Mountain Lion Update

Tulsa, OK – TULSA, OK, May 2, 2011 - The mountain lion recently found in a tree in a north Tulsa
residential area was examined today by Tulsa Zoo veterinarian staff.
The female mountain lion has been housed at the Tulsa Zoo since she was captured
April 23 and has been under close observation by the veterinary staff.
"Throughout the week, she continues to show signs of being very stressed," said Dr.
Kay Backues, Senior Veterinarian at the Tulsa Zoo, "her appetite has not been normal
and she is very wary of humans, despite efforts to calm her."
The vet staff determined it was time to examine her not only for health-related issues;
but also to find any tags, microchips or tattoos that would indicate her origin. No
identification was found.
However, the physical examination and laboratory tests did reveal a parasitic
infestation, with roundworms and hookworms. These parasites may have contributed
to mild anemia, an ailment that was also discovered during the exam. The mountain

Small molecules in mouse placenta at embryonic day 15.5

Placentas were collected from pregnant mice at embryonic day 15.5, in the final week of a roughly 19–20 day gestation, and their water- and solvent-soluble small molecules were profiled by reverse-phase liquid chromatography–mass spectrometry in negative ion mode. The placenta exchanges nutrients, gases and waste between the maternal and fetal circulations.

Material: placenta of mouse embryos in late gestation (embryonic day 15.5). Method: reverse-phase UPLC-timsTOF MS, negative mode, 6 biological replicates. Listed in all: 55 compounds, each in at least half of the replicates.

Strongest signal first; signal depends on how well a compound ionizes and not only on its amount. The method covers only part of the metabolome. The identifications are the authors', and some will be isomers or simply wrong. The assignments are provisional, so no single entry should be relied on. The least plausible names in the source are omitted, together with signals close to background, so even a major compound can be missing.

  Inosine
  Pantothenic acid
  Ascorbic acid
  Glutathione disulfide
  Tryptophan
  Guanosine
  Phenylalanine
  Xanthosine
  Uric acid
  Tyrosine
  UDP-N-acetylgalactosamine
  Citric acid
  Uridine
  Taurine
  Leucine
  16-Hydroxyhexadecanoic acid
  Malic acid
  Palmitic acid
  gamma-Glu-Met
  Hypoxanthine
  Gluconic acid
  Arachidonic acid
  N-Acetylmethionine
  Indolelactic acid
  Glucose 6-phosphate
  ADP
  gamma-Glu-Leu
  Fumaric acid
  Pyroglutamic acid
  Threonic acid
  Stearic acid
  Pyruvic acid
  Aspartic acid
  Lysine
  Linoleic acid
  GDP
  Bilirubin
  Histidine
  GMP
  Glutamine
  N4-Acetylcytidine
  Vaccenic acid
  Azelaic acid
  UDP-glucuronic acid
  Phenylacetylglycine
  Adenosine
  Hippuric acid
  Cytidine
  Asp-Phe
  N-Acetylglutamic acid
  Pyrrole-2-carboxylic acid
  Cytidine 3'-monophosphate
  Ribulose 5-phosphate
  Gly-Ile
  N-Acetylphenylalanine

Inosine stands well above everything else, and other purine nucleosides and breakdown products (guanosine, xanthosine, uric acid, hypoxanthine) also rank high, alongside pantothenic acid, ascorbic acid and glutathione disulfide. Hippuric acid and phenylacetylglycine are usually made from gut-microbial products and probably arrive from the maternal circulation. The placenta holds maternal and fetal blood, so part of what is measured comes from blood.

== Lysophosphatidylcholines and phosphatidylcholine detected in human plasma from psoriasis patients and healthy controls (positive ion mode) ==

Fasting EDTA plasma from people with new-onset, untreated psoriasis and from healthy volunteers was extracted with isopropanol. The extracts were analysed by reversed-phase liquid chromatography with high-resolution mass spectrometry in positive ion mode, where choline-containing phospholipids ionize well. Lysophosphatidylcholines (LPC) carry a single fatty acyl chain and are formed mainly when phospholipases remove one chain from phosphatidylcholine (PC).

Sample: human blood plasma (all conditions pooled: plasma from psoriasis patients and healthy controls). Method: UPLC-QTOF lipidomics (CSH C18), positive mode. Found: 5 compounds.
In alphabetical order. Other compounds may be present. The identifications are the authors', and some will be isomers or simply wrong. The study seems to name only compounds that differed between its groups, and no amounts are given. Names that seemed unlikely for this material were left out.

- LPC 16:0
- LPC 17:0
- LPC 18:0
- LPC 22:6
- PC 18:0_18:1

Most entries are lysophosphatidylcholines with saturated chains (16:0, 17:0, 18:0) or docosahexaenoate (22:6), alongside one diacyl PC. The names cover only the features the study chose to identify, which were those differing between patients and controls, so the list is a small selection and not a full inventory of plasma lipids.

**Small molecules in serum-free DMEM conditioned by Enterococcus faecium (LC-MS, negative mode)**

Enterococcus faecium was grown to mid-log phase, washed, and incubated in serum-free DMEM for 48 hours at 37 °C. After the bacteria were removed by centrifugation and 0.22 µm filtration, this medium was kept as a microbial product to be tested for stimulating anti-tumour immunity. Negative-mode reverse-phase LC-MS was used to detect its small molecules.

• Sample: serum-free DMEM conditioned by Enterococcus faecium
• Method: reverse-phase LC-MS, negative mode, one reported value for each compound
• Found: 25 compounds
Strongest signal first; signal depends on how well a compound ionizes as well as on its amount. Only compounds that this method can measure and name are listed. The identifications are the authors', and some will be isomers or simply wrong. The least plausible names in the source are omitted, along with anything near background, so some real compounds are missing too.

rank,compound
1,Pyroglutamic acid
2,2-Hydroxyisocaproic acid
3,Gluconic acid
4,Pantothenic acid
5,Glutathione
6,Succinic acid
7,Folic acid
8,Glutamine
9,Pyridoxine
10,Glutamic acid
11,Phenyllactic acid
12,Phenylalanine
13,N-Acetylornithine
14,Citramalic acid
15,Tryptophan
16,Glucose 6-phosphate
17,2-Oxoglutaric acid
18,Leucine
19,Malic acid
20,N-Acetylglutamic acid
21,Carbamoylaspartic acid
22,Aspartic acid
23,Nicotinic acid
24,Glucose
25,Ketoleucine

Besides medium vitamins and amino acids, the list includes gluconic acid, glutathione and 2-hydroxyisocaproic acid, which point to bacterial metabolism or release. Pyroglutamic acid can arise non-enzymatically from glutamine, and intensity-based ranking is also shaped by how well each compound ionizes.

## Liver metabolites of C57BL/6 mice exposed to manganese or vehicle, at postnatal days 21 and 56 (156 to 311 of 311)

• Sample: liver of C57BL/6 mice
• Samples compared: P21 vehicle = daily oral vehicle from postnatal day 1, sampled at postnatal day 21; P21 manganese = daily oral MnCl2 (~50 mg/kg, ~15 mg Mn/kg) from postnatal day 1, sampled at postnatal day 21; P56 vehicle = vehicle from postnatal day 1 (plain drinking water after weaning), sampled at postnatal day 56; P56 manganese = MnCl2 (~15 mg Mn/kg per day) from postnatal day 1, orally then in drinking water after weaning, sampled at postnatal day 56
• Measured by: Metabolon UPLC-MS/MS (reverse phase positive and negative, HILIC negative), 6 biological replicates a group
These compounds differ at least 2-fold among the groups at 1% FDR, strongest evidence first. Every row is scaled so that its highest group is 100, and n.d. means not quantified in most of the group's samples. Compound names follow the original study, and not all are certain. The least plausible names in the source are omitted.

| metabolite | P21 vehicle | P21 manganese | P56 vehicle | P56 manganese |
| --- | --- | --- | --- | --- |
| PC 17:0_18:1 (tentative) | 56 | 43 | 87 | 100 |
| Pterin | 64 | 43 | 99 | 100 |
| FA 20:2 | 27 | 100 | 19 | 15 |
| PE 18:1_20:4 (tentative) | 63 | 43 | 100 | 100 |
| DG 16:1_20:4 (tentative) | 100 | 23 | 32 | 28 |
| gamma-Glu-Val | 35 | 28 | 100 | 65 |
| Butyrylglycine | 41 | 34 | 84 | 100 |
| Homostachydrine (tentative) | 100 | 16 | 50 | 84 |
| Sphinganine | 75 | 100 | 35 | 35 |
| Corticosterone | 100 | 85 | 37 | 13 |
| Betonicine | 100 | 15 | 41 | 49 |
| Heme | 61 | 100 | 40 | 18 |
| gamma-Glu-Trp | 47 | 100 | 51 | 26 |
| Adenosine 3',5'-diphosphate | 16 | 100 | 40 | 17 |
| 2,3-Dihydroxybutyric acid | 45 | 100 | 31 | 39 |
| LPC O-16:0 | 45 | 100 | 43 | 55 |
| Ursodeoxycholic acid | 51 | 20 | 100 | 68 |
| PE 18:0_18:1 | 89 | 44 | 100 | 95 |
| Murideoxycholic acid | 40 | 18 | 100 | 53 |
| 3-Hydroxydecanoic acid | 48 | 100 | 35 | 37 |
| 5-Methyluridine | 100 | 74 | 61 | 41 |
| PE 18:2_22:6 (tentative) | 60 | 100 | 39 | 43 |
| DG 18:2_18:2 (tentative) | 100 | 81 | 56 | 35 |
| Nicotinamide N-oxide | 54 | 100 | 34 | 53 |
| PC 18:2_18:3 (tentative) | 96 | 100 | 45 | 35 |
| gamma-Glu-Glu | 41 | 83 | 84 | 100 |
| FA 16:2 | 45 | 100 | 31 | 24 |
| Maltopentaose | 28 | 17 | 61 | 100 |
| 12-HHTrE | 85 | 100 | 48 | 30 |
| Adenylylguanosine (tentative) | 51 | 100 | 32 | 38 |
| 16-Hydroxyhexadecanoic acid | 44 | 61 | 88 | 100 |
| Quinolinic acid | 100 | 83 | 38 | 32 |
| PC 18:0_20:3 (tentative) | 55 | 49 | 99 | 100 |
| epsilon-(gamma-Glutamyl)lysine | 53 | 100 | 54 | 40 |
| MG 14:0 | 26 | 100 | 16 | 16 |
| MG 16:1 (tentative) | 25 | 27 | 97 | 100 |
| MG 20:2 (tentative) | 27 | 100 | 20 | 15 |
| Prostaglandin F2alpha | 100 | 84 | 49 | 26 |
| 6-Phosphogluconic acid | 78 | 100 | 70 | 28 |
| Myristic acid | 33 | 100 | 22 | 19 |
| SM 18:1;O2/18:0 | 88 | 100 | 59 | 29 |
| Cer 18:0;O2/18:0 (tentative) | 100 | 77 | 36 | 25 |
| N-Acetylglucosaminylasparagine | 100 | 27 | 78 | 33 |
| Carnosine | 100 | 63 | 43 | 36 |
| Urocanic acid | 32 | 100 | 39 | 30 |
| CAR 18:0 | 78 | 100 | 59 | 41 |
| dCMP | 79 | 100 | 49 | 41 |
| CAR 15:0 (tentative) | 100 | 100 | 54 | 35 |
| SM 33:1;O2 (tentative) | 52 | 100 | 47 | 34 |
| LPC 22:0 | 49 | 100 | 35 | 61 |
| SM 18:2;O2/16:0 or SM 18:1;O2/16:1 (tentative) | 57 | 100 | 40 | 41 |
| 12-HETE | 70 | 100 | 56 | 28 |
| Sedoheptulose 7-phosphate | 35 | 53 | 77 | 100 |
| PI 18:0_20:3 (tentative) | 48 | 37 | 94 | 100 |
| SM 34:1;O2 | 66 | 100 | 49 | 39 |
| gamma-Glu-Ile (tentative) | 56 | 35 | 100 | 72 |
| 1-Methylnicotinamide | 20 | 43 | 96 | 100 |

lion is being treated for the parasites and was given vitamins, antibotics and fluids to
aid her appetite and anemia.
"She is a moderately thin animal with a heavy parasitic load," says Dr. Backues, "at
this time I consider her to be in poor condition, but with treatment, there is no
indication that she won't respond well."
A small broken bone in the cat's right front paw was also found, but was determined
to be an old injury that had healed. The mountain lion is approximately 78 pounds
and is a young adult, approximately 1 to 2 years old.
A DNA sample was taken to assist in determining the origin of animal. If it is indeed a
captive animal based on the information from the exam or the DNA test then,
ODWC will work with Tulsa Zoo to determine the best location for it.
The mountain lion will remain under close observation by Tulsa Zoo Veterinary staff
until arrangements can be made to find the mountain lion a home at another
accredited zoo or wildlife sanctuary.
The nearest wild population sources of mountain lions are; west Texas, NE New
Mexico, or the Black Hills of South Dakota. Females typically have a home range of
25 to 50 square miles, while males may range 75 to 200 square miles depending
upon prey density. Young males have been known to range much further in search
of new territory but there is currently no documentation of female mountain lions
extending their ranges so far.